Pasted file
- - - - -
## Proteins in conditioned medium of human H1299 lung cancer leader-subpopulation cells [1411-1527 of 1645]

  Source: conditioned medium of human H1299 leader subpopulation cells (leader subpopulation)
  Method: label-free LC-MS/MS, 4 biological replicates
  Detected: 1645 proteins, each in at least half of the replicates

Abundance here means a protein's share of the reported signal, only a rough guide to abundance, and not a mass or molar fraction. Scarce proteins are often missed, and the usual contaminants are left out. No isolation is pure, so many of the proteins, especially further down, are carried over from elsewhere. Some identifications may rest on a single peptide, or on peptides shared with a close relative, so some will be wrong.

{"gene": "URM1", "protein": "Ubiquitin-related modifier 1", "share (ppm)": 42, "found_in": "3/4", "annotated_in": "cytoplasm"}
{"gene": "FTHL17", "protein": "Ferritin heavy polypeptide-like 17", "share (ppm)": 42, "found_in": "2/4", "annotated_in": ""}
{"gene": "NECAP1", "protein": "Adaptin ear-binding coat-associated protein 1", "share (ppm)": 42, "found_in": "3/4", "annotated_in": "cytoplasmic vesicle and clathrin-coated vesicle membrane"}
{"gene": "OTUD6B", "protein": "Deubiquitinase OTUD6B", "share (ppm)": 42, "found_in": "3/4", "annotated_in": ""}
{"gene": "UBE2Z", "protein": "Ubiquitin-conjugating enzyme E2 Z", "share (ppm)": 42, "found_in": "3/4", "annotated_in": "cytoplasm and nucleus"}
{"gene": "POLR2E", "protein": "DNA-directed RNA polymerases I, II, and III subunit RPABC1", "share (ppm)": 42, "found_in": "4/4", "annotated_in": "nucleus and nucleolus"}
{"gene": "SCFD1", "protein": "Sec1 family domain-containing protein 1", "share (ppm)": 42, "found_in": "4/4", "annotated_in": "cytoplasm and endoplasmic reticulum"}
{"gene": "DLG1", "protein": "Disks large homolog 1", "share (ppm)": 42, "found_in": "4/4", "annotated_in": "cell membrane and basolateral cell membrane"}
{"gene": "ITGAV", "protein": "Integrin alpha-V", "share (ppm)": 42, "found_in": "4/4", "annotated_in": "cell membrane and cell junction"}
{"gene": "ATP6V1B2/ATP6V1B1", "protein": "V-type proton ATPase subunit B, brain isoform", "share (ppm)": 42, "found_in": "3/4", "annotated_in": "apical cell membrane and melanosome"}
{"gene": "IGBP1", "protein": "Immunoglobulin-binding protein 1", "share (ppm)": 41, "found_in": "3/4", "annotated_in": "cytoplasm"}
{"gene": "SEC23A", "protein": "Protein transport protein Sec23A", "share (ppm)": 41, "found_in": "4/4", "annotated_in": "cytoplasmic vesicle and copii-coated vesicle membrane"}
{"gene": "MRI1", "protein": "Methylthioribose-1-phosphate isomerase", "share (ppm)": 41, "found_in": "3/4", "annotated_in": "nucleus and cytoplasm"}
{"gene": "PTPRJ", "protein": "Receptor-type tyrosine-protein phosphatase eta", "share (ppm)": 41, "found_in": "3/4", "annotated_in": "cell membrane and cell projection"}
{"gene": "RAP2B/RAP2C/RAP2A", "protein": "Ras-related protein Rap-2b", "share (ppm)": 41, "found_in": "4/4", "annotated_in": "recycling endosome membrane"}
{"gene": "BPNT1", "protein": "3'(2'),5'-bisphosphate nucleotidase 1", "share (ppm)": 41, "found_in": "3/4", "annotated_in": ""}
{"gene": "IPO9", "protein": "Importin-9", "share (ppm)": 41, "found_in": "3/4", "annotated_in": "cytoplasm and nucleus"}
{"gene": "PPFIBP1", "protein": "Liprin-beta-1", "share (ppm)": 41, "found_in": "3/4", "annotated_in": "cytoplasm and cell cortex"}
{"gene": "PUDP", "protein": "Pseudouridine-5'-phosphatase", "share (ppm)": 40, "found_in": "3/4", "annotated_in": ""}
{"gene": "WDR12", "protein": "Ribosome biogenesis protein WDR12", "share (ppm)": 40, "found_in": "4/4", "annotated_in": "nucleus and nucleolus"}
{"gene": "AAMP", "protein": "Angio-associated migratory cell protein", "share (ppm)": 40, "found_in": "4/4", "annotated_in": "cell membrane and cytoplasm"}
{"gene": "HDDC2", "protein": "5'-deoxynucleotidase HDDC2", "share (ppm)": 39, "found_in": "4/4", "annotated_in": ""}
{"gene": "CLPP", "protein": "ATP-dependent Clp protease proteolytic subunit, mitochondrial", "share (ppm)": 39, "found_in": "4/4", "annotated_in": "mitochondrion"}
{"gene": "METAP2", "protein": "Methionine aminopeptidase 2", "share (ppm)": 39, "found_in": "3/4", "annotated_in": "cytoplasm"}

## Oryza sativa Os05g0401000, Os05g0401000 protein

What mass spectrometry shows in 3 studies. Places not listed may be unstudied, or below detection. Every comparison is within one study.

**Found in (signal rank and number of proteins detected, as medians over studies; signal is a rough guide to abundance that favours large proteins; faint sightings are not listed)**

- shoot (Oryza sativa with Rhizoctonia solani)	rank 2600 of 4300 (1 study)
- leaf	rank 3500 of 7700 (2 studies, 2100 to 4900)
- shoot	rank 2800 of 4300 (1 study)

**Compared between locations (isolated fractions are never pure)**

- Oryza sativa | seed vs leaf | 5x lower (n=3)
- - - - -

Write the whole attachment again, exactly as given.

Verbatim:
## Proteins in conditioned medium of human H1299 lung cancer leader-subpopulation cells [1411-1527 of 1645]

  Source: conditioned medium of human H1299 leader subpopulation cells (leader subpopulation)
  Method: label-free LC-MS/MS, 4 biological replicates
  Detected: 1645 proteins, each in at least half of the replicates

Abundance here means a protein's share of the reported signal, only a rough guide to abundance, and not a mass or molar fraction. Scarce proteins are often missed, and the usual contaminants are left out. No isolation is pure, so many of the proteins, especially further down, are carried over from elsewhere. Some identifications may rest on a single peptide, or on peptides shared with a close relative, so some will be wrong.

{"gene": "URM1", "protein": "Ubiquitin-related modifier 1", "share (ppm)": 42, "found_in": "3/4", "annotated_in": "cytoplasm"}
{"gene": "FTHL17", "protein": "Ferritin heavy polypeptide-like 17", "share (ppm)": 42, "found_in": "2/4", "annotated_in": ""}
{"gene": "NECAP1", "protein": "Adaptin ear-binding coat-associated protein 1", "share (ppm)": 42, "found_in": "3/4", "annotated_in": "cytoplasmic vesicle and clathrin-coated vesicle membrane"}
{"gene": "OTUD6B", "protein": "Deubiquitinase OTUD6B", "share (ppm)": 42, "found_in": "3/4", "annotated_in": ""}
{"gene": "UBE2Z", "protein": "Ubiquitin-conjugating enzyme E2 Z", "share (ppm)": 42, "found_in": "3/4", "annotated_in": "cytoplasm and nucleus"}
{"gene": "POLR2E", "protein": "DNA-directed RNA polymerases I, II, and III subunit RPABC1", "share (ppm)": 42, "found_in": "4/4", "annotated_in": "nucleus and nucleolus"}
{"gene": "SCFD1", "protein": "Sec1 family domain-containing protein 1", "share (ppm)": 42, "found_in": "4/4", "annotated_in": "cytoplasm and endoplasmic reticulum"}
{"gene": "DLG1", "protein": "Disks large homolog 1", "share (ppm)": 42, "found_in": "4/4", "annotated_in": "cell membrane and basolateral cell membrane"}
{"gene": "ITGAV", "protein": "Integrin alpha-V", "share (ppm)": 42, "found_in": "4/4", "annotated_in": "cell membrane and cell junction"}
{"gene": "ATP6V1B2/ATP6V1B1", "protein": "V-type proton ATPase subunit B, brain isoform", "share (ppm)": 42, "found_in": "3/4", "annotated_in": "apical cell membrane and melanosome"}
{"gene": "IGBP1", "protein": "Immunoglobulin-binding protein 1", "share (ppm)": 41, "found_in": "3/4", "annotated_in": "cytoplasm"}
{"gene": "SEC23A", "protein": "Protein transport protein Sec23A", "share (ppm)": 41, "found_in": "4/4", "annotated_in": "cytoplasmic vesicle and copii-coated vesicle membrane"}
{"gene": "MRI1", "protein": "Methylthioribose-1-phosphate isomerase", "share (ppm)": 41, "found_in": "3/4", "annotated_in": "nucleus and cytoplasm"}
{"gene": "PTPRJ", "protein": "Receptor-type tyrosine-protein phosphatase eta", "share (ppm)": 41, "found_in": "3/4", "annotated_in": "cell membrane and cell projection"}
{"gene": "RAP2B/RAP2C/RAP2A", "protein": "Ras-related protein Rap-2b", "share (ppm)": 41, "found_in": "4/4", "annotated_in": "recycling endosome membrane"}
{"gene": "BPNT1", "protein": "3'(2'),5'-bisphosphate nucleotidase 1", "share (ppm)": 41, "found_in": "3/4", "annotated_in": ""}
{"gene": "IPO9", "protein": "Importin-9", "share (ppm)": 41, "found_in": "3/4", "annotated_in": "cytoplasm and nucleus"}
{"gene": "PPFIBP1", "protein": "Liprin-beta-1", "share (ppm)": 41, "found_in": "3/4", "annotated_in": "cytoplasm and cell cortex"}
{"gene": "PUDP", "protein": "Pseudouridine-5'-phosphatase", "share (ppm)": 40, "found_in": "3/4", "annotated_in": ""}
{"gene": "WDR12", "protein": "Ribosome biogenesis protein WDR12", "share (ppm)": 40, "found_in": "4/4", "annotated_in": "nucleus and nucleolus"}
{"gene": "AAMP", "protein": "Angio-associated migratory cell protein", "share (ppm)": 40, "found_in": "4/4", "annotated_in": "cell membrane and cytoplasm"}
{"gene": "HDDC2", "protein": "5'-deoxynucleotidase HDDC2", "share (ppm)": 39, "found_in": "4/4", "annotated_in": ""}
{"gene": "CLPP", "protein": "ATP-dependent Clp protease proteolytic subunit, mitochondrial", "share (ppm)": 39, "found_in": "4/4", "annotated_in": "mitochondrion"}
{"gene": "METAP2", "protein": "Methionine aminopeptidase 2", "share (ppm)": 39, "found_in": "3/4", "annotated_in": "cytoplasm"}

## Oryza sativa Os05g0401000, Os05g0401000 protein

What mass spectrometry shows in 3 studies. Places not listed may be unstudied, or below detection. Every comparison is within one study.

**Found in (signal rank and number of proteins detected, as medians over studies; signal is a rough guide to abundance that favours large proteins; faint sightings are not listed)**

- shoot (Oryza sativa with Rhizoctonia solani)	rank 2600 of 4300 (1 study)
- leaf	rank 3500 of 7700 (2 studies, 2100 to 4900)
- shoot	rank 2800 of 4300 (1 study)

**Compared between locations (isolated fractions are never pure)**

- Oryza sativa | seed vs leaf | 5x lower (n=3)